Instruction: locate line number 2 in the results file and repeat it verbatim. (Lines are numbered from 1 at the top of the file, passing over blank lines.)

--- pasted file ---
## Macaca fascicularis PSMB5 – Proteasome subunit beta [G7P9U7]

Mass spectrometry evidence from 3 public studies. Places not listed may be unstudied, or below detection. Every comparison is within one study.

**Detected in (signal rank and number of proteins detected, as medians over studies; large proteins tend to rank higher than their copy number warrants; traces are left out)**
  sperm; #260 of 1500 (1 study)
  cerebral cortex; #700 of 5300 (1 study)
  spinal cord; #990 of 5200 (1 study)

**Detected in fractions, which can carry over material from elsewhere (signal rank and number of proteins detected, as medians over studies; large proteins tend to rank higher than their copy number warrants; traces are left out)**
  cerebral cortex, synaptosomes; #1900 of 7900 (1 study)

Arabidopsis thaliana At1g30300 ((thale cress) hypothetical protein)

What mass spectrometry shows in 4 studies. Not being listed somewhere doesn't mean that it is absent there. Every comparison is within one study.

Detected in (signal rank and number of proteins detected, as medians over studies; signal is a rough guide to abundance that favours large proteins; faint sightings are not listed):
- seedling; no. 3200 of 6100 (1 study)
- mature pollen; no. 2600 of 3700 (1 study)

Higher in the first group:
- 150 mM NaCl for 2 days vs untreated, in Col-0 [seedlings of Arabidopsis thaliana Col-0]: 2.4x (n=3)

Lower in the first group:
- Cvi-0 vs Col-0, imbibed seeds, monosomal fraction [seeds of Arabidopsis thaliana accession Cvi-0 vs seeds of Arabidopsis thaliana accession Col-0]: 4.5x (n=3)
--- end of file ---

Mass spectrometry evidence from 3 public studies. Places not listed may be unstudied, or below detection. Every comparison is within one study.